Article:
Liturgy of St. Tikhon of Moscow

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'''The Divine Liturgy of St. Tikhon''' is one of the liturgies authorized for use by the [[AOCA|Antiochian]] [[Western Rite Vicariate]] (AWRV). It is authorized for use in the AWRV in two forms: that of the ''Orthodox Missal'' and that of the ''Saint Andrew's Service Book,'' although virtually all parishes in the AWRV celebrate only that of the ''Orthodox Missal''.  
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'''The Divine Liturgy of St. Tikhon''' is one of the liturgies authorized for use by the [[AOCA|Antiochian]] [[Western Rite Vicariate]] (AWRV), and has similarities with the Book of Common Prayer.
  
 
==Origins of the Rite==
 
==Origins of the Rite==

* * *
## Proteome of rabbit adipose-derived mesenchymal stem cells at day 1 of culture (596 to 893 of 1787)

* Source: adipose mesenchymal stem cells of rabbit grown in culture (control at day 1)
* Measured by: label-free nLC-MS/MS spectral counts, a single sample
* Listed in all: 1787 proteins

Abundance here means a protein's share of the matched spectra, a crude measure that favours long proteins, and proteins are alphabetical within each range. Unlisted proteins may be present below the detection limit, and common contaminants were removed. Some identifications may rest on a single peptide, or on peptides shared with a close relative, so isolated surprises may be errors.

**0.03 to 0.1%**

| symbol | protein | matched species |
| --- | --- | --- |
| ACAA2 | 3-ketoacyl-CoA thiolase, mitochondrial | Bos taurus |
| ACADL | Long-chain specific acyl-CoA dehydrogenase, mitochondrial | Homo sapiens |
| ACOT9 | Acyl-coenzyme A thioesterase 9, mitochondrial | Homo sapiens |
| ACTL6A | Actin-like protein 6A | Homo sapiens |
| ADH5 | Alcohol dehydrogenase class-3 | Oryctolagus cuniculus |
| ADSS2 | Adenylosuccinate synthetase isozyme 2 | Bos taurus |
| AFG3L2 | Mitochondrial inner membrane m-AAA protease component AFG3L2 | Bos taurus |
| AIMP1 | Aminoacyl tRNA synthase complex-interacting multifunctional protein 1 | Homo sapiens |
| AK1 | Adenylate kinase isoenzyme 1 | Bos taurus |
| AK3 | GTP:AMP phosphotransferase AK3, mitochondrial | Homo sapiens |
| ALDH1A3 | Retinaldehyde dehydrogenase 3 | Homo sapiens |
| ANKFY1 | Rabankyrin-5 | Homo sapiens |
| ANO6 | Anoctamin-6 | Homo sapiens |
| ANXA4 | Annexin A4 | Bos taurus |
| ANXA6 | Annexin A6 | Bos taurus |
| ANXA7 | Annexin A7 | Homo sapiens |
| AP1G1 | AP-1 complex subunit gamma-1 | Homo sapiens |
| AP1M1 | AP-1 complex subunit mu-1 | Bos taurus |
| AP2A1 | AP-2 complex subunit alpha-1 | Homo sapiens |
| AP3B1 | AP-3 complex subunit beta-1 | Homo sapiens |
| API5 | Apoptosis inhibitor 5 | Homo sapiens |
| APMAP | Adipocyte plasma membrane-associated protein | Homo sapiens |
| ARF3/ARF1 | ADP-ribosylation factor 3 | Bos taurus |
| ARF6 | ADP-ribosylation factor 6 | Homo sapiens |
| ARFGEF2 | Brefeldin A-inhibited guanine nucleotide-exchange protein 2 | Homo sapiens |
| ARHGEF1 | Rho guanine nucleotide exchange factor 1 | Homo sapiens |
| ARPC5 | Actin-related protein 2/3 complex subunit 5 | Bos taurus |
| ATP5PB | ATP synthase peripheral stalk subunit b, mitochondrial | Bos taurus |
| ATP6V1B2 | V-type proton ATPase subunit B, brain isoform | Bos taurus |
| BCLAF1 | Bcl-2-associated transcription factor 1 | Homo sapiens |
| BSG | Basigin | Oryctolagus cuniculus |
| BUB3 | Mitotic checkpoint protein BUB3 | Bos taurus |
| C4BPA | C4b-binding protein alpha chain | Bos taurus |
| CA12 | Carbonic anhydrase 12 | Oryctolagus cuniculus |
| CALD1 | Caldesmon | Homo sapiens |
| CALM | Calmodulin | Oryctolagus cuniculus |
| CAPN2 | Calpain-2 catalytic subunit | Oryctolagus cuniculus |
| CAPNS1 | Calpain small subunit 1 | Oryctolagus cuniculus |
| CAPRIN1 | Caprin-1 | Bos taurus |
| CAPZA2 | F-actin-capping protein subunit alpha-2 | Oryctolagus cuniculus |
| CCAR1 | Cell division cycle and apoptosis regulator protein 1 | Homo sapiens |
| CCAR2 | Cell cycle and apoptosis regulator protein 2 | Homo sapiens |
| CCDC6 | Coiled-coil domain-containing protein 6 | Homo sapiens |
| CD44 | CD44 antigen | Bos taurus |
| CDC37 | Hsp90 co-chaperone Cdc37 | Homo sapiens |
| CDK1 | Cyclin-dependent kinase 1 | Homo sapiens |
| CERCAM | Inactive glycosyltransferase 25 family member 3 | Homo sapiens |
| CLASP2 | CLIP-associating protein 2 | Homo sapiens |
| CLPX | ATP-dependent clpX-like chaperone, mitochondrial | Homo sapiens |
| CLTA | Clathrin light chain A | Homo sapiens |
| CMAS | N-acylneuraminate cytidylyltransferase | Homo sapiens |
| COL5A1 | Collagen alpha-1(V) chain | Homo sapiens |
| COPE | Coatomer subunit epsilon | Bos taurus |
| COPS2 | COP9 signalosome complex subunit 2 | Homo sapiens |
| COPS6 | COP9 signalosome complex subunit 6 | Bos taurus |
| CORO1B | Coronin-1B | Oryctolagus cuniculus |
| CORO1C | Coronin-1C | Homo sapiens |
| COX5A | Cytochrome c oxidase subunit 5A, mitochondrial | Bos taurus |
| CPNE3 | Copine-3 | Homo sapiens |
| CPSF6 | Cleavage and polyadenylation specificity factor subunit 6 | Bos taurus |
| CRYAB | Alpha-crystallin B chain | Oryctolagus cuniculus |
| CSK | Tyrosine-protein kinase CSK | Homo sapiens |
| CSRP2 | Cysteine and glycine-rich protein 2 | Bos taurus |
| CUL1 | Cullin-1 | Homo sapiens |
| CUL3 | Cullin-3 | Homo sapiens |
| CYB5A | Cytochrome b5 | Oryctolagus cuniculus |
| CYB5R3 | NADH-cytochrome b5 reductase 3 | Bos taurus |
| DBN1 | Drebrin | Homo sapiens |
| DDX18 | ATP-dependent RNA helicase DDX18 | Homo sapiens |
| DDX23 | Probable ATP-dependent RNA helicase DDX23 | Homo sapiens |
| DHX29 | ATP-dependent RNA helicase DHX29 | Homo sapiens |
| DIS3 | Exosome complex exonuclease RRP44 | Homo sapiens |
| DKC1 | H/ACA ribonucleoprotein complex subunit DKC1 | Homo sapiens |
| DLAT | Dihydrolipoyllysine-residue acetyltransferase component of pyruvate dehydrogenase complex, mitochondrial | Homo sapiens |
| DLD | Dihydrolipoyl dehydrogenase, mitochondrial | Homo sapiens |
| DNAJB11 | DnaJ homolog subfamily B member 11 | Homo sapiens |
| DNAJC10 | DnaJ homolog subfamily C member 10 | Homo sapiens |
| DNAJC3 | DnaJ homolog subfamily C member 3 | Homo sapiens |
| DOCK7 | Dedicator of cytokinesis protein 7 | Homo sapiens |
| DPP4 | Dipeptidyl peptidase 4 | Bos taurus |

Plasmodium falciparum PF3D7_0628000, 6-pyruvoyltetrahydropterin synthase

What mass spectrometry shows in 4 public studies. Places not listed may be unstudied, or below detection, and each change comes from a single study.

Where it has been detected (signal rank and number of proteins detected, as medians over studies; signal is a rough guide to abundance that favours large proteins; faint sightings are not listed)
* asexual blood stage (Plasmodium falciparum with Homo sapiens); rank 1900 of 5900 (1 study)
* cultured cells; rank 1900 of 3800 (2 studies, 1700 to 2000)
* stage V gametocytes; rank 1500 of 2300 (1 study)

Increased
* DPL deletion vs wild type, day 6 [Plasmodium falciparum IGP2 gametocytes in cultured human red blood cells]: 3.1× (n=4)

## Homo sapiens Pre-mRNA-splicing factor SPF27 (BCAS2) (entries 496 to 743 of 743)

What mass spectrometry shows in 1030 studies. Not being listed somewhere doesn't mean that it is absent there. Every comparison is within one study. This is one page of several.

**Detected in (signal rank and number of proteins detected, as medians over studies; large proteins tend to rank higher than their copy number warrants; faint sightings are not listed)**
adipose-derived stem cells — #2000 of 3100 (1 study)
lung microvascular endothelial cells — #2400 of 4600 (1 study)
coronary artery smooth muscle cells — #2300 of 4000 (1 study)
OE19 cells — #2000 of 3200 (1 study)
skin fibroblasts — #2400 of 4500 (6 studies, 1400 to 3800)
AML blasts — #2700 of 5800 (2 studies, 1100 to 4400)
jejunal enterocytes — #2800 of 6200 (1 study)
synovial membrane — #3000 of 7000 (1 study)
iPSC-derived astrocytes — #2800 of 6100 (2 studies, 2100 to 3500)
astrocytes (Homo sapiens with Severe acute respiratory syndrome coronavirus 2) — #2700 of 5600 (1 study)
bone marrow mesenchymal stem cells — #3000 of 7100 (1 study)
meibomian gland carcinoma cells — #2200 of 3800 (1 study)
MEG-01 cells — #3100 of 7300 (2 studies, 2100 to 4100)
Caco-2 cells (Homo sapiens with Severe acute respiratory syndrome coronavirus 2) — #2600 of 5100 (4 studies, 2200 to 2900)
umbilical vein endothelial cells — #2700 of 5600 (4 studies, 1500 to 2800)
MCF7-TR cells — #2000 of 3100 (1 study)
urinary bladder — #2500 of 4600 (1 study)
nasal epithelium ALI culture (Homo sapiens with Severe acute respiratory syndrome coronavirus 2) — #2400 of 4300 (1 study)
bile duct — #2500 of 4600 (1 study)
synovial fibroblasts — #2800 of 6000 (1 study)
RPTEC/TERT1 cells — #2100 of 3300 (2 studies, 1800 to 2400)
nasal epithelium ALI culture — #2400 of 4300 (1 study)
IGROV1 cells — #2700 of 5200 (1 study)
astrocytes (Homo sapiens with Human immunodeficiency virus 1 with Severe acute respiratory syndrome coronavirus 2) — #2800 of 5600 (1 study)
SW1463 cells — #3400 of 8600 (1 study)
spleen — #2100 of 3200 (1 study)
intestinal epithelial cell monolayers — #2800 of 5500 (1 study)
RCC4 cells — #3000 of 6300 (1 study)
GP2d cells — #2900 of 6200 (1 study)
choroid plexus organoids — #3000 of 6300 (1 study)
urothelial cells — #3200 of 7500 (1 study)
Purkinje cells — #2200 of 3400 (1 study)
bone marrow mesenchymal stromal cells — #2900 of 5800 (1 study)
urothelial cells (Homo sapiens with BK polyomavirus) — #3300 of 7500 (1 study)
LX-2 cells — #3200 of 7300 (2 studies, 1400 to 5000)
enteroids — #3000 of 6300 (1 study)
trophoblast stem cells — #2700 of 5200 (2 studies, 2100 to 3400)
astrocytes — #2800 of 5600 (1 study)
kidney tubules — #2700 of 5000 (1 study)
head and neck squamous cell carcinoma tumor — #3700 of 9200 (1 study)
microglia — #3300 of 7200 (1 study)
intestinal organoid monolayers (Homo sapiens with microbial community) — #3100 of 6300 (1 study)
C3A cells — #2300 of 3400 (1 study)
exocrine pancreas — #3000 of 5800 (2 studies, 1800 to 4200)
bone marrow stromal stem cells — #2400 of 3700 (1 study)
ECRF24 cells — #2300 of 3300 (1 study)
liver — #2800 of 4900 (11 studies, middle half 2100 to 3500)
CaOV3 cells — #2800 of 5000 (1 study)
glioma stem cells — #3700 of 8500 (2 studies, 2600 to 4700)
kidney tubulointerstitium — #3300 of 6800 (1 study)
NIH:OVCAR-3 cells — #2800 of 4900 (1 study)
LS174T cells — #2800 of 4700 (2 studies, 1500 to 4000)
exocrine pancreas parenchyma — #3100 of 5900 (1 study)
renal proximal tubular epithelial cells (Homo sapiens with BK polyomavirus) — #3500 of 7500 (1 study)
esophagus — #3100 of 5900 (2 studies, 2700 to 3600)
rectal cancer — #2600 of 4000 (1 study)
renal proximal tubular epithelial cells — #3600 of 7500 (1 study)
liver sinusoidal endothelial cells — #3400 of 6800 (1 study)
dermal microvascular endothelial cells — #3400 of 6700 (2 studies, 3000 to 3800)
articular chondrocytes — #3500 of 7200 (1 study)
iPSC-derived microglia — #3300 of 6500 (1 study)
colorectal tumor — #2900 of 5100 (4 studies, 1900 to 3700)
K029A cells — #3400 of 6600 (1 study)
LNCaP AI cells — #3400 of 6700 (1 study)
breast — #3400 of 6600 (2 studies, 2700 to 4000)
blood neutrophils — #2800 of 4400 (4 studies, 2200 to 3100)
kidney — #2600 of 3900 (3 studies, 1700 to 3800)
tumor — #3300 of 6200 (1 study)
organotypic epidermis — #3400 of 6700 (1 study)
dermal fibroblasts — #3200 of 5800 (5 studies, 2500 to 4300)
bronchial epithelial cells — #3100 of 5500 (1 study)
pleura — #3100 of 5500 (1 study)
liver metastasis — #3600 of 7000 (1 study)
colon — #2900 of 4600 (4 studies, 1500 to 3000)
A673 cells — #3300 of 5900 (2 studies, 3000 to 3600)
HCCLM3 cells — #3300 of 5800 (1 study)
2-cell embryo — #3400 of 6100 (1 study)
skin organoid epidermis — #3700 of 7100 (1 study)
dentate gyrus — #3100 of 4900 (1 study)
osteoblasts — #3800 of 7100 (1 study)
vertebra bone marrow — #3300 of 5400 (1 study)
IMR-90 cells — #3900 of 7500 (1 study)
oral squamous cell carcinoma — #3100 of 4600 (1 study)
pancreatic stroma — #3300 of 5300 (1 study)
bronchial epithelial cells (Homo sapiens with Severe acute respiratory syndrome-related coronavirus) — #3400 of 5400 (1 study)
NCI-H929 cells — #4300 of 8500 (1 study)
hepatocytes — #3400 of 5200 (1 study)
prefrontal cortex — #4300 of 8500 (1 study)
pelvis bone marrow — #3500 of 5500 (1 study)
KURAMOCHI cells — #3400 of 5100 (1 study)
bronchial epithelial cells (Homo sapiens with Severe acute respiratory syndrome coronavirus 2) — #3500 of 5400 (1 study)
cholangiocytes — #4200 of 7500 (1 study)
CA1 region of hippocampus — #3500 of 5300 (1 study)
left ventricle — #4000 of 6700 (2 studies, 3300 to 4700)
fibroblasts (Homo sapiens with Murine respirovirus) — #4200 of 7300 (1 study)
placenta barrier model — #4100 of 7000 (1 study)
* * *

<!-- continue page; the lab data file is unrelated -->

The Liturgy of St Tikhon was produced in the 1970's for use by Episcopalians who wished to convert to Orthodoxy but retain the liturgy to which they were accustomed. The text of the [[liturgy]], therefore, is based upon the Episcopal Church's 1928 ''Book of Common Prayer'', along with certain features of the [[Mass]] of the Catholic Church prior to its reform after the Second Vatican Council, as well certain modifications to make it conform to Orthodox theology and practice (such as a strengthened [[epiclesis]], the omission of the [[filioque]] from the [[Nicene-Constantinopolitan Creed]]). The adaptation of the rite was the work of Father Joseph Angwin. The naming of the liturgy after [[Tikhon of Moscow|St Tikhon the Enlightener of America]] is based upon events that occurred when St Tikhon was the ruling bishop of the American diocese of the [[Church of Russia]]. Some Episcopalians who wished to become Orthodox asked [[Bishop]] Tikhon whether they might be allowed to continue to use their Anglican liturgy (that of the American 1892 ''Book of Common Prayer''). He sent the BCP to Moscow, where a commission was appointed to examine they issue. The final report addressed the changes that would need to be made in the BCP in order to make it suitable for Orthodox worship, but neither the Commission nor Bishop Tikhon approved a rite. The Holy Synod noted in its Observations that the specific rite "can be carried out only on the spot, in America," and found it "desirable to send the 'Observations' themselves to the Right Rev. Tikhon, the American Bishop." Between communications, the Episcopalians who had petitioned St. Tikhon withdrew. Thus, St. Tikhon could not receive any Episcopalians before returning to Russia in 1907. However, almost all of the recommendations for the liturgy and canonical hours of prayer were implemented by the [[Antiochian Orthodox Christian Archdiocese of North America]]. ROCOR has since implemented all of them, as well, in approving "The English Liturgy." Hierarchs in the Antiochian, Alexandrian, and Moscow Patriarchates, as well as ROCOR, have approved a form of this liturgy.